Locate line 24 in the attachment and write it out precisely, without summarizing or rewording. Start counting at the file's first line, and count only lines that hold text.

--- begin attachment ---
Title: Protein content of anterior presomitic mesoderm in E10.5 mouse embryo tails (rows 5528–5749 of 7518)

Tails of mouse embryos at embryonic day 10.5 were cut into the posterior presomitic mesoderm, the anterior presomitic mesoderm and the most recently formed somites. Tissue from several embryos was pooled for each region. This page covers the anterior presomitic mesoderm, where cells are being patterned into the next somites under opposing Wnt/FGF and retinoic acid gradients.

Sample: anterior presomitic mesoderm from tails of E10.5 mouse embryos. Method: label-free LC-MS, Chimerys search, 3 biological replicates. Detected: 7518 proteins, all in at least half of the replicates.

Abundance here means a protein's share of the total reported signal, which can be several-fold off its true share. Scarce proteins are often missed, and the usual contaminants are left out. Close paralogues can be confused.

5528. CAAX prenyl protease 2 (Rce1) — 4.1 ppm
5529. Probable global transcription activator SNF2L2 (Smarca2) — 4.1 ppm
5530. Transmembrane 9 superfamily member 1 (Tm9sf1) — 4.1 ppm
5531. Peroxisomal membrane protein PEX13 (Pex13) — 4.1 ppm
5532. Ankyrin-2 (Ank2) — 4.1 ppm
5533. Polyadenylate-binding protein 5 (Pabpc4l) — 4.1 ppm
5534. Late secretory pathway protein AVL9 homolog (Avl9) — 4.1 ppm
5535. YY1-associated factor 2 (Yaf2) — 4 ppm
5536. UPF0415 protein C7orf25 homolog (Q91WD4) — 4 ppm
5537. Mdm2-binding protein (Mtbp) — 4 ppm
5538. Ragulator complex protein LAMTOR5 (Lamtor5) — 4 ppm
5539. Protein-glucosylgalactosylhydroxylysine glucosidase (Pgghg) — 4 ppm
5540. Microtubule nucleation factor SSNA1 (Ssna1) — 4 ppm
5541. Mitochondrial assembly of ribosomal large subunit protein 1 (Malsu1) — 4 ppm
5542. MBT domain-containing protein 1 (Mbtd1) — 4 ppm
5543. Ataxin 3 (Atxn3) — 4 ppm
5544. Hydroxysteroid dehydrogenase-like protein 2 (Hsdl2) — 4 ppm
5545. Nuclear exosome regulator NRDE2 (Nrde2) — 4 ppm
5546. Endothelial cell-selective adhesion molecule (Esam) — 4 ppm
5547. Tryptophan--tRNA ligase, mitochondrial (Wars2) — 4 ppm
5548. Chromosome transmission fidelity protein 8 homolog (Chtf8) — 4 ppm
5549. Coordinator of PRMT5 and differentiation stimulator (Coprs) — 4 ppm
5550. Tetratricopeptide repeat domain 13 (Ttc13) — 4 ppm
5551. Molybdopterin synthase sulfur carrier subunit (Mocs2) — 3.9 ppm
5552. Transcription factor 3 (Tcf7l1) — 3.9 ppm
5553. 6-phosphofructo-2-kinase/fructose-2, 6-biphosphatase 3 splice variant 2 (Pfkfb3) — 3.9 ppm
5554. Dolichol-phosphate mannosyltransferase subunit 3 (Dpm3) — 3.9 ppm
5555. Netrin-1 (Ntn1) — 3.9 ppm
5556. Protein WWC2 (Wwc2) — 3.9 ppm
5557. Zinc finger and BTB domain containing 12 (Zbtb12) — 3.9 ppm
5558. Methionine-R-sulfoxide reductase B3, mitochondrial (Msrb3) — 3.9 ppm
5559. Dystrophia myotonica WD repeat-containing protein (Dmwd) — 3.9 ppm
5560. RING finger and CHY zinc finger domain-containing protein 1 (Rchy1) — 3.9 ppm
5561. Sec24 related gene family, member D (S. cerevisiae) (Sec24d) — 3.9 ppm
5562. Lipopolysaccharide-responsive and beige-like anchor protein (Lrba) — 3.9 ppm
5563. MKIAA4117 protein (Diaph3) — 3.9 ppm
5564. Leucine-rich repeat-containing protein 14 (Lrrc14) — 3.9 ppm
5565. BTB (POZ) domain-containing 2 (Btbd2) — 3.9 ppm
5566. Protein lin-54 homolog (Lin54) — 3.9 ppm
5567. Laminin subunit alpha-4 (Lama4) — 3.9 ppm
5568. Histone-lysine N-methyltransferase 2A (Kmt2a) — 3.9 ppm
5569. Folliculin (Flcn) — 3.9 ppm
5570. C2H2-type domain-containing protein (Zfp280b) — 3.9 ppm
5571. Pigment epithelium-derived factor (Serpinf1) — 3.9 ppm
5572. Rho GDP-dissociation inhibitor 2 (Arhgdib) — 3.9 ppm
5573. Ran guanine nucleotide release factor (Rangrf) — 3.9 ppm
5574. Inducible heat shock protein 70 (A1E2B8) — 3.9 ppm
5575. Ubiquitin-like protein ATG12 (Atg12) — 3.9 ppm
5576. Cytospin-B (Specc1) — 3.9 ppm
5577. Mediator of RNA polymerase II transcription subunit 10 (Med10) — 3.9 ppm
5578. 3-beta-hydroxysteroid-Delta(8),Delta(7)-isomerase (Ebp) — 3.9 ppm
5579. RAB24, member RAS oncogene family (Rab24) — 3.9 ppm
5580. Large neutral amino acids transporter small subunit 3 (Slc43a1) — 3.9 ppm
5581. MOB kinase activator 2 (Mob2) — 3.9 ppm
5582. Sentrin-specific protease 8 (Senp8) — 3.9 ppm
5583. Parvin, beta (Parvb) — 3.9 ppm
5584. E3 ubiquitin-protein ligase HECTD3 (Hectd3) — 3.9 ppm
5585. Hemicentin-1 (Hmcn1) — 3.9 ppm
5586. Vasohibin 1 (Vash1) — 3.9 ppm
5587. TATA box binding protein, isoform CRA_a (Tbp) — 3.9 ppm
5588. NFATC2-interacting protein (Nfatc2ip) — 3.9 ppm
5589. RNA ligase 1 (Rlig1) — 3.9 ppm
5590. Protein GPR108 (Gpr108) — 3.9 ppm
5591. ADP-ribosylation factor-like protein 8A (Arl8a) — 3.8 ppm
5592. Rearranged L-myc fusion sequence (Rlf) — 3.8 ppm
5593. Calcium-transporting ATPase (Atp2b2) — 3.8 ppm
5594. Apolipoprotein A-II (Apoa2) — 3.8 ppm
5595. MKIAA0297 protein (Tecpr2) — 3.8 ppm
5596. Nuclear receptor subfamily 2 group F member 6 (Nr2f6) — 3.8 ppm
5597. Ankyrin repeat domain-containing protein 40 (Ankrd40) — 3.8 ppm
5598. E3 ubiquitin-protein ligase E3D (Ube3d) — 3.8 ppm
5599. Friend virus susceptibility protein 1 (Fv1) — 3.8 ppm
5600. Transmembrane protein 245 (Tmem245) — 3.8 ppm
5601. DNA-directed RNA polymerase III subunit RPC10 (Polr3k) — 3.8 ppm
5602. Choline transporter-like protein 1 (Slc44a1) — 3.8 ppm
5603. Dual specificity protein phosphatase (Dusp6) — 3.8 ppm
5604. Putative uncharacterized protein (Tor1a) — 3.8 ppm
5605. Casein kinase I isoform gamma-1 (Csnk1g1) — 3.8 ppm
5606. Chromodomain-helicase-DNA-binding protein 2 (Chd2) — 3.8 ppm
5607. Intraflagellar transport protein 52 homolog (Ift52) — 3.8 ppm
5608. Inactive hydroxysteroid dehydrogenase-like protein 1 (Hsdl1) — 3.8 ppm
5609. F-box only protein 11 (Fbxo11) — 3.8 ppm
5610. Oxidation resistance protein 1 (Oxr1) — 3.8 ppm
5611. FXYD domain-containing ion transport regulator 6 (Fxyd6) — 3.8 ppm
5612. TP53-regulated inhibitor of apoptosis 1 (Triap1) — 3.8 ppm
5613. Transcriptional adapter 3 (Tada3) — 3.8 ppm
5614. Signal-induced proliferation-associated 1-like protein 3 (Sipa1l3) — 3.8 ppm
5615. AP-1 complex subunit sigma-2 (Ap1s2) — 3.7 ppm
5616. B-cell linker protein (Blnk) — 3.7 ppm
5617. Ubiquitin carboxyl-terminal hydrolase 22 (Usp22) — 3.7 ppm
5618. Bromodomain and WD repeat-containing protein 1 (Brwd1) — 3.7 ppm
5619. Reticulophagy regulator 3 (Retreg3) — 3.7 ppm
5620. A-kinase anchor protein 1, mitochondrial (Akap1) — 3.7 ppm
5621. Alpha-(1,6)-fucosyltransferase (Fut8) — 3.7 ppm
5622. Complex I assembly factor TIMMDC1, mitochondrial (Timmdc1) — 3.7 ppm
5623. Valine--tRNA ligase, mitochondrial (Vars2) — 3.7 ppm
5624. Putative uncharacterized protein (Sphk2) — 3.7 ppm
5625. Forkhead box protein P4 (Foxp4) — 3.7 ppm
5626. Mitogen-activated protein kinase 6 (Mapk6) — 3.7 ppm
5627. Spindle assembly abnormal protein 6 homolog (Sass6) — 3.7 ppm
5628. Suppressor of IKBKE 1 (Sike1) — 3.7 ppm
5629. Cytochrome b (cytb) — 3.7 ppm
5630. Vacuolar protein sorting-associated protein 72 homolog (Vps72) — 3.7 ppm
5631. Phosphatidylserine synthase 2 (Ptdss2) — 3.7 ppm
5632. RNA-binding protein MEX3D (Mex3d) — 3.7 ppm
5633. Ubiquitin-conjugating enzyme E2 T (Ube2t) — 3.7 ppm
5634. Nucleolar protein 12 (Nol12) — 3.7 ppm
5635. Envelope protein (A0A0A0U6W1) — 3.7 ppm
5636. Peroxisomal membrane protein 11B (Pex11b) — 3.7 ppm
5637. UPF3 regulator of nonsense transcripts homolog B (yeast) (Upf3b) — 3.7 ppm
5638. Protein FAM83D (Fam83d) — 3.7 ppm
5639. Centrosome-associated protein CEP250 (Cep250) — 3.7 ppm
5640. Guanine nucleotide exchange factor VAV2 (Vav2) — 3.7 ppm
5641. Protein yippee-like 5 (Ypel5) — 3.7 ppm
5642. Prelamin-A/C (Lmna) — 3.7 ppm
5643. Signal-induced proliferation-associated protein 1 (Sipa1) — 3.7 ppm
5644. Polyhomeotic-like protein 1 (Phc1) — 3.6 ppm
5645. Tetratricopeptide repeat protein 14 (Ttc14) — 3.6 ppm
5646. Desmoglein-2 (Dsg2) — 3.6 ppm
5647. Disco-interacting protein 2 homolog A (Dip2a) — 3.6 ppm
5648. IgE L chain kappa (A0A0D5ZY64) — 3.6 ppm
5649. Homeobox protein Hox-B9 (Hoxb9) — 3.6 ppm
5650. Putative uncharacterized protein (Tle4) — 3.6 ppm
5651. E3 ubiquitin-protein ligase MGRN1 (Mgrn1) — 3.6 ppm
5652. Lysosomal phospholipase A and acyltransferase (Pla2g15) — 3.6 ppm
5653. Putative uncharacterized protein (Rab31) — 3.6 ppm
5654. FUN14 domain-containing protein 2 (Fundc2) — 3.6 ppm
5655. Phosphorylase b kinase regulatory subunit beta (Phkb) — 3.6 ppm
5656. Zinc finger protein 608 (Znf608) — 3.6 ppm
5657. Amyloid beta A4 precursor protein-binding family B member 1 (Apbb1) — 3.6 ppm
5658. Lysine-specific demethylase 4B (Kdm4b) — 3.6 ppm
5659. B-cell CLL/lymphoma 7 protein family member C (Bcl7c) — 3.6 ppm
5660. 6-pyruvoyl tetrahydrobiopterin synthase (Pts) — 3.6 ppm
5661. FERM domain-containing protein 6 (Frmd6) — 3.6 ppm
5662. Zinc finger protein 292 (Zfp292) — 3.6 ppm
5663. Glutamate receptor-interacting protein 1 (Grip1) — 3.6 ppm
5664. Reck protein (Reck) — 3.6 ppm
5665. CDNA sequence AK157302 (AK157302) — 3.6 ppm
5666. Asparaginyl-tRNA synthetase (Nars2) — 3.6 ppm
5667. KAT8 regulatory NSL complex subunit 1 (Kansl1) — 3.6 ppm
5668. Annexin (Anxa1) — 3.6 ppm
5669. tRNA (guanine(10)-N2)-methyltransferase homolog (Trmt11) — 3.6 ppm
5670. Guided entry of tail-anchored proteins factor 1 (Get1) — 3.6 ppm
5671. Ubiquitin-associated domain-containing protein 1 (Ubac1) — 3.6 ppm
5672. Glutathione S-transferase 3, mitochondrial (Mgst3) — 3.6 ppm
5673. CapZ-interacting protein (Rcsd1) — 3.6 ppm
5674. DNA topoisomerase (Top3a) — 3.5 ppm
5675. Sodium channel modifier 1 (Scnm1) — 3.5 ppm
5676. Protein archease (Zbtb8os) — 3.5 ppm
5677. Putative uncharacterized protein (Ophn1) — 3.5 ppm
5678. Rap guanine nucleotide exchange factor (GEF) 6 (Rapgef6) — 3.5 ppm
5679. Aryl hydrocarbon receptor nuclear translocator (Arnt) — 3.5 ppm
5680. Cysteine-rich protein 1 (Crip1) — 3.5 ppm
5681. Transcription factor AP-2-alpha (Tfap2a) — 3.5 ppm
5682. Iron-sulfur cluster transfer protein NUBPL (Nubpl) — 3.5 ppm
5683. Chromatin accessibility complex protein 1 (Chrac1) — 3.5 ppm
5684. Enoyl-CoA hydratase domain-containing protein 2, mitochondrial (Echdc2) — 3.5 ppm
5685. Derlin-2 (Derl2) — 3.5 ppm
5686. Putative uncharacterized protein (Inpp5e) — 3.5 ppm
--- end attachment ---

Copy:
5547. Tryptophan--tRNA ligase, mitochondrial (Wars2) — 4 ppm